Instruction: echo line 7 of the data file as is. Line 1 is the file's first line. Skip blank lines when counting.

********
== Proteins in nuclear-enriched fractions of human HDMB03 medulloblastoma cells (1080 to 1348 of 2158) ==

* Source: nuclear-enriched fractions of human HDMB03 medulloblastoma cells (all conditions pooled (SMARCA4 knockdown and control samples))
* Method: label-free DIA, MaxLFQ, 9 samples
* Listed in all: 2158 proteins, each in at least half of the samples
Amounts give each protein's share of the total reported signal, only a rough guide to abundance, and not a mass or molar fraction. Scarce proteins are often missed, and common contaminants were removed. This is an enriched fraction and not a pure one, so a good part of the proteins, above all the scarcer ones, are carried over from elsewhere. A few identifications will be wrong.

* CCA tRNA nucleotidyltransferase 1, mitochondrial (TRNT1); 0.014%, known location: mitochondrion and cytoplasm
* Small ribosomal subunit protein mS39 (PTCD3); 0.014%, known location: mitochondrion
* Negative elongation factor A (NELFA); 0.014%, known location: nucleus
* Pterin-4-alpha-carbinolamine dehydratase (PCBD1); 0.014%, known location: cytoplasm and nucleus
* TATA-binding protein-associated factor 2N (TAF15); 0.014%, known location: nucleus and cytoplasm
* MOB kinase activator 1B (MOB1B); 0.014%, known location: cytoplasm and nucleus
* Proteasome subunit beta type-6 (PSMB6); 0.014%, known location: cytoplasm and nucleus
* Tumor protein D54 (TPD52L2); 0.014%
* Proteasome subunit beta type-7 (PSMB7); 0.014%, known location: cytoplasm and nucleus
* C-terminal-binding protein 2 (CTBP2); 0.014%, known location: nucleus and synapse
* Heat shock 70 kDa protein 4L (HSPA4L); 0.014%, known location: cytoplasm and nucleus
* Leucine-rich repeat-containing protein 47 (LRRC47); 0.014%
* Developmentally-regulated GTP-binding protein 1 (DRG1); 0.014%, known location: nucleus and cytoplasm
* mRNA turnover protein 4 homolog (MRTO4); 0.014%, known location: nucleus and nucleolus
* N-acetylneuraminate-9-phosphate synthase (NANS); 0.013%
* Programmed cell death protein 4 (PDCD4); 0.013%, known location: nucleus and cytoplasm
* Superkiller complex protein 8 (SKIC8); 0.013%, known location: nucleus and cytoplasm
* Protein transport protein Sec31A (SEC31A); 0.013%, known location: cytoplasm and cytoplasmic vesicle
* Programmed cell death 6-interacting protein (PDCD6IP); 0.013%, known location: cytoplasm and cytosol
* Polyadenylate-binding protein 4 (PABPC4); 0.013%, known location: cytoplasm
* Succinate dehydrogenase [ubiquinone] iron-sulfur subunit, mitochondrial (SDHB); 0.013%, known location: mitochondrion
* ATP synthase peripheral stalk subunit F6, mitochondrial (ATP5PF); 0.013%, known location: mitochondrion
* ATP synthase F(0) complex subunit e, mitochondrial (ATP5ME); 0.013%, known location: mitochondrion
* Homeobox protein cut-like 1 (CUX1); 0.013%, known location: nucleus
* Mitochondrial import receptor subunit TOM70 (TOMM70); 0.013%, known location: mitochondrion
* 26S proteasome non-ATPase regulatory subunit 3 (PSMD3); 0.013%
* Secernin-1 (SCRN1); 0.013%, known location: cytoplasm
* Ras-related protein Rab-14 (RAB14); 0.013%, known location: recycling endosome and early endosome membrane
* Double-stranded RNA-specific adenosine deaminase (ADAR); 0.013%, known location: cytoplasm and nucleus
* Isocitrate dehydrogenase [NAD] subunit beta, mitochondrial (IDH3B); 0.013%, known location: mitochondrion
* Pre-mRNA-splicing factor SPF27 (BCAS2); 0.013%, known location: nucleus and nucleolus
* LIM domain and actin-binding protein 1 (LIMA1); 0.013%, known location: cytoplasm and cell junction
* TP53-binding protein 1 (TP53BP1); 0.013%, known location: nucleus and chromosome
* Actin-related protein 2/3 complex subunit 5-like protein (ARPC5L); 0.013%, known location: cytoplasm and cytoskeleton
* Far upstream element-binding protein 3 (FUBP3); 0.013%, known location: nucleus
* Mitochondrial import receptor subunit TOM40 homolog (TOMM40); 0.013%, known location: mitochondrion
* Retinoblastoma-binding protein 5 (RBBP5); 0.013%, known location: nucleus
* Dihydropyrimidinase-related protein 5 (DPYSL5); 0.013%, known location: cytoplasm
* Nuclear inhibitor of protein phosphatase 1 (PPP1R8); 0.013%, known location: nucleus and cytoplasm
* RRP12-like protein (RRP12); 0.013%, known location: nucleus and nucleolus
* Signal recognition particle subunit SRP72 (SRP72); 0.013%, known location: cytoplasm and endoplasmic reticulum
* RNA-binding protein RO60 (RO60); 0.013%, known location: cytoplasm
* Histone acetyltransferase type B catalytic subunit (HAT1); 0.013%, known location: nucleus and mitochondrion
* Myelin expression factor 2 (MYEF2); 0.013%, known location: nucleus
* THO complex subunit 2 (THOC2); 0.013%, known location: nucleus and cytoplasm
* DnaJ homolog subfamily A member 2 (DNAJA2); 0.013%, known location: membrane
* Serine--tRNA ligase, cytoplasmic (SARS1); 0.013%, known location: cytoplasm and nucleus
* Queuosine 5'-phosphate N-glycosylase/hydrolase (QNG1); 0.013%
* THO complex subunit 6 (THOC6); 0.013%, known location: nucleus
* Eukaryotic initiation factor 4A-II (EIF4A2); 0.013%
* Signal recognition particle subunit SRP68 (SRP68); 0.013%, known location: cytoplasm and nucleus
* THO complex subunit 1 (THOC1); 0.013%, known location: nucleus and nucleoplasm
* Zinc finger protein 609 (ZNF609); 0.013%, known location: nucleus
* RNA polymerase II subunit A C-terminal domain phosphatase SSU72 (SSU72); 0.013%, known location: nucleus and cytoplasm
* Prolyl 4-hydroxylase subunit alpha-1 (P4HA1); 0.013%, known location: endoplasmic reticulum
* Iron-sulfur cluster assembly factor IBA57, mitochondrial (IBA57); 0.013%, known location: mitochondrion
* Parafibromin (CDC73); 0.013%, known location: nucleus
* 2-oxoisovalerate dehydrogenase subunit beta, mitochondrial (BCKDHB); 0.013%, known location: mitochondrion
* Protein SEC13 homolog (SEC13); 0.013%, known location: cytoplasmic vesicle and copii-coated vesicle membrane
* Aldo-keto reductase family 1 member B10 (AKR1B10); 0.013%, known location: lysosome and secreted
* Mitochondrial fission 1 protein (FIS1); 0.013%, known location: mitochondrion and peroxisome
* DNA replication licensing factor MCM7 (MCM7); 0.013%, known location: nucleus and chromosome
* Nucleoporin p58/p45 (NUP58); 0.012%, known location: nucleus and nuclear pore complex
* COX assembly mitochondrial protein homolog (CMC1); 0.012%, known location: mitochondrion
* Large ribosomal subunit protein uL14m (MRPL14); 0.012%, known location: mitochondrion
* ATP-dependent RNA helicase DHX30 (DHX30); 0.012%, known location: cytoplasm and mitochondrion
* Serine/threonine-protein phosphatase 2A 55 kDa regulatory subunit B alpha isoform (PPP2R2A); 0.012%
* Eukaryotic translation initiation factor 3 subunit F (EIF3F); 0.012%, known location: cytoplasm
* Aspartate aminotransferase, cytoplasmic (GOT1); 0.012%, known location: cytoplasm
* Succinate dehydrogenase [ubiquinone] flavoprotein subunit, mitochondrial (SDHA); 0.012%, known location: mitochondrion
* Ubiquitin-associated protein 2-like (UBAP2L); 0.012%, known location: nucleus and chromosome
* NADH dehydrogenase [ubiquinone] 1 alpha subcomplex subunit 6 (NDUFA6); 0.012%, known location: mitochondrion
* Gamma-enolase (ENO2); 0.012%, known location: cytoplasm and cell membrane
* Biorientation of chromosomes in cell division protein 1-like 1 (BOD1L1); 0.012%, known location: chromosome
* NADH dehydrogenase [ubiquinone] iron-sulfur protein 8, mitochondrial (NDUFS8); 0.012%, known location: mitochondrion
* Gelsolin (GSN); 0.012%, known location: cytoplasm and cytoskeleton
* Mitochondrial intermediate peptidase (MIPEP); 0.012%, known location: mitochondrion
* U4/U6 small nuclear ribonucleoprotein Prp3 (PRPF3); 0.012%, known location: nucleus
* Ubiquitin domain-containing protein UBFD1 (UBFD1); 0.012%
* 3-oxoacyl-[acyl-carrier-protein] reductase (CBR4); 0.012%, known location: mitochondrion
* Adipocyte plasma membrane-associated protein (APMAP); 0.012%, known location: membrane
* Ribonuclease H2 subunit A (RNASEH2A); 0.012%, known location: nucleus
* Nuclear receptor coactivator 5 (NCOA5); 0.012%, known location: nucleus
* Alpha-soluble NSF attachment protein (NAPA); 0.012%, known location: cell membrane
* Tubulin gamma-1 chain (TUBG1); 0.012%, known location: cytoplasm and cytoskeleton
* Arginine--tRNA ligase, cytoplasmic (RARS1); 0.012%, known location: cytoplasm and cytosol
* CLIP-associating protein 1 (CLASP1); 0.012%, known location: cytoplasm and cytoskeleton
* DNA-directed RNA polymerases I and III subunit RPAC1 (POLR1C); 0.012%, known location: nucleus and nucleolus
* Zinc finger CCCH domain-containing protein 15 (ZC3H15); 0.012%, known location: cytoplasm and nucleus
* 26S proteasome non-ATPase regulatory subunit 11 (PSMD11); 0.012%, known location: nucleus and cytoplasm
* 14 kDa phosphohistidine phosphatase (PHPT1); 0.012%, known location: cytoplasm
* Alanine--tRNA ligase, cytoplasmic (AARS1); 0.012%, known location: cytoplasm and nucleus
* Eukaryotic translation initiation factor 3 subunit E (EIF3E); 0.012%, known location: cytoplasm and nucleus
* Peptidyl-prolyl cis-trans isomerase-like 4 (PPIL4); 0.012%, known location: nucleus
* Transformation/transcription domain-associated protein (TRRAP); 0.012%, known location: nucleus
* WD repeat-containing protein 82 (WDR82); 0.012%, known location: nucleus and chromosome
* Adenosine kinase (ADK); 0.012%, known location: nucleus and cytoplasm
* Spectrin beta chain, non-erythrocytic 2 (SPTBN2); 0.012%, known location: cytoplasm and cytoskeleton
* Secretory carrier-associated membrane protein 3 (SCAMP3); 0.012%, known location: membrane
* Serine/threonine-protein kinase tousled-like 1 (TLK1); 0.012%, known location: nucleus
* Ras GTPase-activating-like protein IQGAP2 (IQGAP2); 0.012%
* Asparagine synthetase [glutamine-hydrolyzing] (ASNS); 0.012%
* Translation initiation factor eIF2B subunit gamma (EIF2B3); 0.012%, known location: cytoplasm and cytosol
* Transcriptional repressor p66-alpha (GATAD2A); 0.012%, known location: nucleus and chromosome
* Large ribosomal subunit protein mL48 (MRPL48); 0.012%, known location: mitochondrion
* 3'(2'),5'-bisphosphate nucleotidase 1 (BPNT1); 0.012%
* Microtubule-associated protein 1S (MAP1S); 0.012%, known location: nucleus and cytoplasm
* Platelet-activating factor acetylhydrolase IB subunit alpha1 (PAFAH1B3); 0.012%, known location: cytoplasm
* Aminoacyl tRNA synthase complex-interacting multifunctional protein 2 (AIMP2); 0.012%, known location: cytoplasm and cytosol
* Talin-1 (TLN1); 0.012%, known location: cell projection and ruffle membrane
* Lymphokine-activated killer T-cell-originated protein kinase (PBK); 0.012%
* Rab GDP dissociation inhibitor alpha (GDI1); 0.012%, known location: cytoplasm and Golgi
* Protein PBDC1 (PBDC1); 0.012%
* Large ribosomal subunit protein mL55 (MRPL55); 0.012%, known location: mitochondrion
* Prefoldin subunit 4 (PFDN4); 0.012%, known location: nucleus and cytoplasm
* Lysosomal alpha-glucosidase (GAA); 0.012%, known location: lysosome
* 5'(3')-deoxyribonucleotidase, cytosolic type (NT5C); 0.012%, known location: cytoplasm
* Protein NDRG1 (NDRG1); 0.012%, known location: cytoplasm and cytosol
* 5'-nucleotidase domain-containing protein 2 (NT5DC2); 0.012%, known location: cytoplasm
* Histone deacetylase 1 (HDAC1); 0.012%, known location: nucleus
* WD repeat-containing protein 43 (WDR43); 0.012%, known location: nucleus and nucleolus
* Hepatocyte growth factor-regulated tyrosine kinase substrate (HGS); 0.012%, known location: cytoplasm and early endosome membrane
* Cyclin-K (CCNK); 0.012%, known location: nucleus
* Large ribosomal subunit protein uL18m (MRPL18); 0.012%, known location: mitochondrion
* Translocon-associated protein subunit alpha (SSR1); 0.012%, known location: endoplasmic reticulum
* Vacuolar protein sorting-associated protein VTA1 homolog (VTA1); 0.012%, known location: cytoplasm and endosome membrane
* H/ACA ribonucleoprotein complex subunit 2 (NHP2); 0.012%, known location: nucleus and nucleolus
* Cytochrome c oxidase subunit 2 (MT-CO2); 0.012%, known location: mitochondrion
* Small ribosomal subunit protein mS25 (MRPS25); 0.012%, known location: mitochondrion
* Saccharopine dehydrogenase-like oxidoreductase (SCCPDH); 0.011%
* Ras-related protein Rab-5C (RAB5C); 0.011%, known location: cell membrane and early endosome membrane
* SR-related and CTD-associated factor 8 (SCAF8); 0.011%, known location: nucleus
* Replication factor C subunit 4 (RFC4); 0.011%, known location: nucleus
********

* Small ribosomal subunit protein mS39 (PTCD3); 0.014%, known location: mitochondrion